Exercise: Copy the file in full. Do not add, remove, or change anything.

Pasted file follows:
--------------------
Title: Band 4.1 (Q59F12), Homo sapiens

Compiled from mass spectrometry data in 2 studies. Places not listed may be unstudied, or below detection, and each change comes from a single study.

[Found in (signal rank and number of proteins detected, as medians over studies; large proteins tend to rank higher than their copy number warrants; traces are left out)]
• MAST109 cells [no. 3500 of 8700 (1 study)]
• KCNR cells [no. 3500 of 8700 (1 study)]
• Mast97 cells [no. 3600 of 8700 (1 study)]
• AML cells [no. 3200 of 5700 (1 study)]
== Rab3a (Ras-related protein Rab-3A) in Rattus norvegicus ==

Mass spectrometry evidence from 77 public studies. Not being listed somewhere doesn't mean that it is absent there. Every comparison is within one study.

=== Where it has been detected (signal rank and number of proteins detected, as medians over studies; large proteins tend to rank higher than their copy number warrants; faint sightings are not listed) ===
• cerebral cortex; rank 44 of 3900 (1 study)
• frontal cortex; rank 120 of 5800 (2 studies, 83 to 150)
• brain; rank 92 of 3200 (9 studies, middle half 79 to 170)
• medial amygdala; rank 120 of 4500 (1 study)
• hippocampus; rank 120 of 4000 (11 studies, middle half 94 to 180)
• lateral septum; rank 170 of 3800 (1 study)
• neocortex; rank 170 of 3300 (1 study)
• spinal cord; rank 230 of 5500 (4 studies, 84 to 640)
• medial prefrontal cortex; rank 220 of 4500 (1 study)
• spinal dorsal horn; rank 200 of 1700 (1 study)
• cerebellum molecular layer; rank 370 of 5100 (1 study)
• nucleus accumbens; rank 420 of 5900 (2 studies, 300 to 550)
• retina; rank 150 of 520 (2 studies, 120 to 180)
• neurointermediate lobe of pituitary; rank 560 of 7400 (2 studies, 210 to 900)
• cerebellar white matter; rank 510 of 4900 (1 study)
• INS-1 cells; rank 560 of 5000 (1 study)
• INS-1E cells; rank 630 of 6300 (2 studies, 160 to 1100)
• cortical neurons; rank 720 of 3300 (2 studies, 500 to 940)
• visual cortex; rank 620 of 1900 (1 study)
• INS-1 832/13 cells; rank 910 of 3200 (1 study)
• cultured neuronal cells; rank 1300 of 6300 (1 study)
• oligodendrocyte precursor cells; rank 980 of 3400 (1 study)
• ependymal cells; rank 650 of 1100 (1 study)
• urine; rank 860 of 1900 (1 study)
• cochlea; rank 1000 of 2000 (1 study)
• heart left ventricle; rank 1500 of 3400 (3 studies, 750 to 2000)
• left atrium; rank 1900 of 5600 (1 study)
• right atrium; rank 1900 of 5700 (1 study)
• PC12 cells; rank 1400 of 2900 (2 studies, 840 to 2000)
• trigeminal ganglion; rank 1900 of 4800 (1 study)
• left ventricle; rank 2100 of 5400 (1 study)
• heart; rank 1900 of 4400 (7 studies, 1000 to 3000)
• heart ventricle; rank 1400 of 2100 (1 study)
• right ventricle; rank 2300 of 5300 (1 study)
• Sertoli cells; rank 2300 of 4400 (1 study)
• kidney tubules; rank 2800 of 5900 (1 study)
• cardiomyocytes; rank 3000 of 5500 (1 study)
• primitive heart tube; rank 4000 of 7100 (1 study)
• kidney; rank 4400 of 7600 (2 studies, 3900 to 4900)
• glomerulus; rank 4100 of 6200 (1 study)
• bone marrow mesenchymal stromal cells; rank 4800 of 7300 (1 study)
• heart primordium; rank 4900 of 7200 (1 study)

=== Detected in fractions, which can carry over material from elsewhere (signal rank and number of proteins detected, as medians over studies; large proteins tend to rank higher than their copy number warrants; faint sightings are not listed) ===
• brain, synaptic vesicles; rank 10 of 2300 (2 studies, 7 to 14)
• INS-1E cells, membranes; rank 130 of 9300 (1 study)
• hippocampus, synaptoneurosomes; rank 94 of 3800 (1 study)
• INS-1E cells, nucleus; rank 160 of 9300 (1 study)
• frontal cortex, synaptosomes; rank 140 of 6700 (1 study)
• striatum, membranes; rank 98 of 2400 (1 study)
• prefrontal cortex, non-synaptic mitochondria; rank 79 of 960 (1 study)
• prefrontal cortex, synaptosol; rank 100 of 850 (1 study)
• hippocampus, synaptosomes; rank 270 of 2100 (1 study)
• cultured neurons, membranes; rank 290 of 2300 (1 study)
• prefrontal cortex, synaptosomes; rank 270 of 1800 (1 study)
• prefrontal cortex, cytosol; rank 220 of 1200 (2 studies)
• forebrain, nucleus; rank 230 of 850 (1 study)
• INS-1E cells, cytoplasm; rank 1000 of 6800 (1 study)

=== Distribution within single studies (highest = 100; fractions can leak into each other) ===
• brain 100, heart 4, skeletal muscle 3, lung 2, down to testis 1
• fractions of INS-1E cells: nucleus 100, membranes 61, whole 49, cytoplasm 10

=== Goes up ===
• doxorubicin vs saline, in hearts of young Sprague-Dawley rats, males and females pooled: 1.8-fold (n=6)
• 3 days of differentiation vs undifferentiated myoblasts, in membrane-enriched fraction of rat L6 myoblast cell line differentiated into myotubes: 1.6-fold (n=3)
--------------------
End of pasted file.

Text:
Title: Band 4.1 (Q59F12), Homo sapiens

Compiled from mass spectrometry data in 2 studies. Places not listed may be unstudied, or below detection, and each change comes from a single study.

[Found in (signal rank and number of proteins detected, as medians over studies; large proteins tend to rank higher than their copy number warrants; traces are left out)]
• MAST109 cells [no. 3500 of 8700 (1 study)]
• KCNR cells [no. 3500 of 8700 (1 study)]
• Mast97 cells [no. 3600 of 8700 (1 study)]
• AML cells [no. 3200 of 5700 (1 study)]
== Rab3a (Ras-related protein Rab-3A) in Rattus norvegicus ==

Mass spectrometry evidence from 77 public studies. Not being listed somewhere doesn't mean that it is absent there. Every comparison is within one study.

=== Where it has been detected (signal rank and number of proteins detected, as medians over studies; large proteins tend to rank higher than their copy number warrants; faint sightings are not listed) ===
• cerebral cortex; rank 44 of 3900 (1 study)
• frontal cortex; rank 120 of 5800 (2 studies, 83 to 150)
• brain; rank 92 of 3200 (9 studies, middle half 79 to 170)
• medial amygdala; rank 120 of 4500 (1 study)
• hippocampus; rank 120 of 4000 (11 studies, middle half 94 to 180)
• lateral septum; rank 170 of 3800 (1 study)
• neocortex; rank 170 of 3300 (1 study)
• spinal cord; rank 230 of 5500 (4 studies, 84 to 640)
• medial prefrontal cortex; rank 220 of 4500 (1 study)
• spinal dorsal horn; rank 200 of 1700 (1 study)
• cerebellum molecular layer; rank 370 of 5100 (1 study)
• nucleus accumbens; rank 420 of 5900 (2 studies, 300 to 550)
• retina; rank 150 of 520 (2 studies, 120 to 180)
• neurointermediate lobe of pituitary; rank 560 of 7400 (2 studies, 210 to 900)
• cerebellar white matter; rank 510 of 4900 (1 study)
• INS-1 cells; rank 560 of 5000 (1 study)
• INS-1E cells; rank 630 of 6300 (2 studies, 160 to 1100)
• cortical neurons; rank 720 of 3300 (2 studies, 500 to 940)
• visual cortex; rank 620 of 1900 (1 study)
• INS-1 832/13 cells; rank 910 of 3200 (1 study)
• cultured neuronal cells; rank 1300 of 6300 (1 study)
• oligodendrocyte precursor cells; rank 980 of 3400 (1 study)
• ependymal cells; rank 650 of 1100 (1 study)
• urine; rank 860 of 1900 (1 study)
• cochlea; rank 1000 of 2000 (1 study)
• heart left ventricle; rank 1500 of 3400 (3 studies, 750 to 2000)
• left atrium; rank 1900 of 5600 (1 study)
• right atrium; rank 1900 of 5700 (1 study)
• PC12 cells; rank 1400 of 2900 (2 studies, 840 to 2000)
• trigeminal ganglion; rank 1900 of 4800 (1 study)
• left ventricle; rank 2100 of 5400 (1 study)
• heart; rank 1900 of 4400 (7 studies, 1000 to 3000)
• heart ventricle; rank 1400 of 2100 (1 study)
• right ventricle; rank 2300 of 5300 (1 study)
• Sertoli cells; rank 2300 of 4400 (1 study)
• kidney tubules; rank 2800 of 5900 (1 study)
• cardiomyocytes; rank 3000 of 5500 (1 study)
• primitive heart tube; rank 4000 of 7100 (1 study)
• kidney; rank 4400 of 7600 (2 studies, 3900 to 4900)
• glomerulus; rank 4100 of 6200 (1 study)
• bone marrow mesenchymal stromal cells; rank 4800 of 7300 (1 study)
• heart primordium; rank 4900 of 7200 (1 study)

=== Detected in fractions, which can carry over material from elsewhere (signal rank and number of proteins detected, as medians over studies; large proteins tend to rank higher than their copy number warrants; faint sightings are not listed) ===
• brain, synaptic vesicles; rank 10 of 2300 (2 studies, 7 to 14)
• INS-1E cells, membranes; rank 130 of 9300 (1 study)
• hippocampus, synaptoneurosomes; rank 94 of 3800 (1 study)
• INS-1E cells, nucleus; rank 160 of 9300 (1 study)
• frontal cortex, synaptosomes; rank 140 of 6700 (1 study)
• striatum, membranes; rank 98 of 2400 (1 study)
• prefrontal cortex, non-synaptic mitochondria; rank 79 of 960 (1 study)
• prefrontal cortex, synaptosol; rank 100 of 850 (1 study)
• hippocampus, synaptosomes; rank 270 of 2100 (1 study)
• cultured neurons, membranes; rank 290 of 2300 (1 study)
• prefrontal cortex, synaptosomes; rank 270 of 1800 (1 study)
• prefrontal cortex, cytosol; rank 220 of 1200 (2 studies)
• forebrain, nucleus; rank 230 of 850 (1 study)
• INS-1E cells, cytoplasm; rank 1000 of 6800 (1 study)

=== Distribution within single studies (highest = 100; fractions can leak into each other) ===
• brain 100, heart 4, skeletal muscle 3, lung 2, down to testis 1
• fractions of INS-1E cells: nucleus 100, membranes 61, whole 49, cytoplasm 10

=== Goes up ===
• doxorubicin vs saline, in hearts of young Sprague-Dawley rats, males and females pooled: 1.8-fold (n=6)
• 3 days of differentiation vs undifferentiated myoblasts, in membrane-enriched fraction of rat L6 myoblast cell line differentiated into myotubes: 1.6-fold (n=3)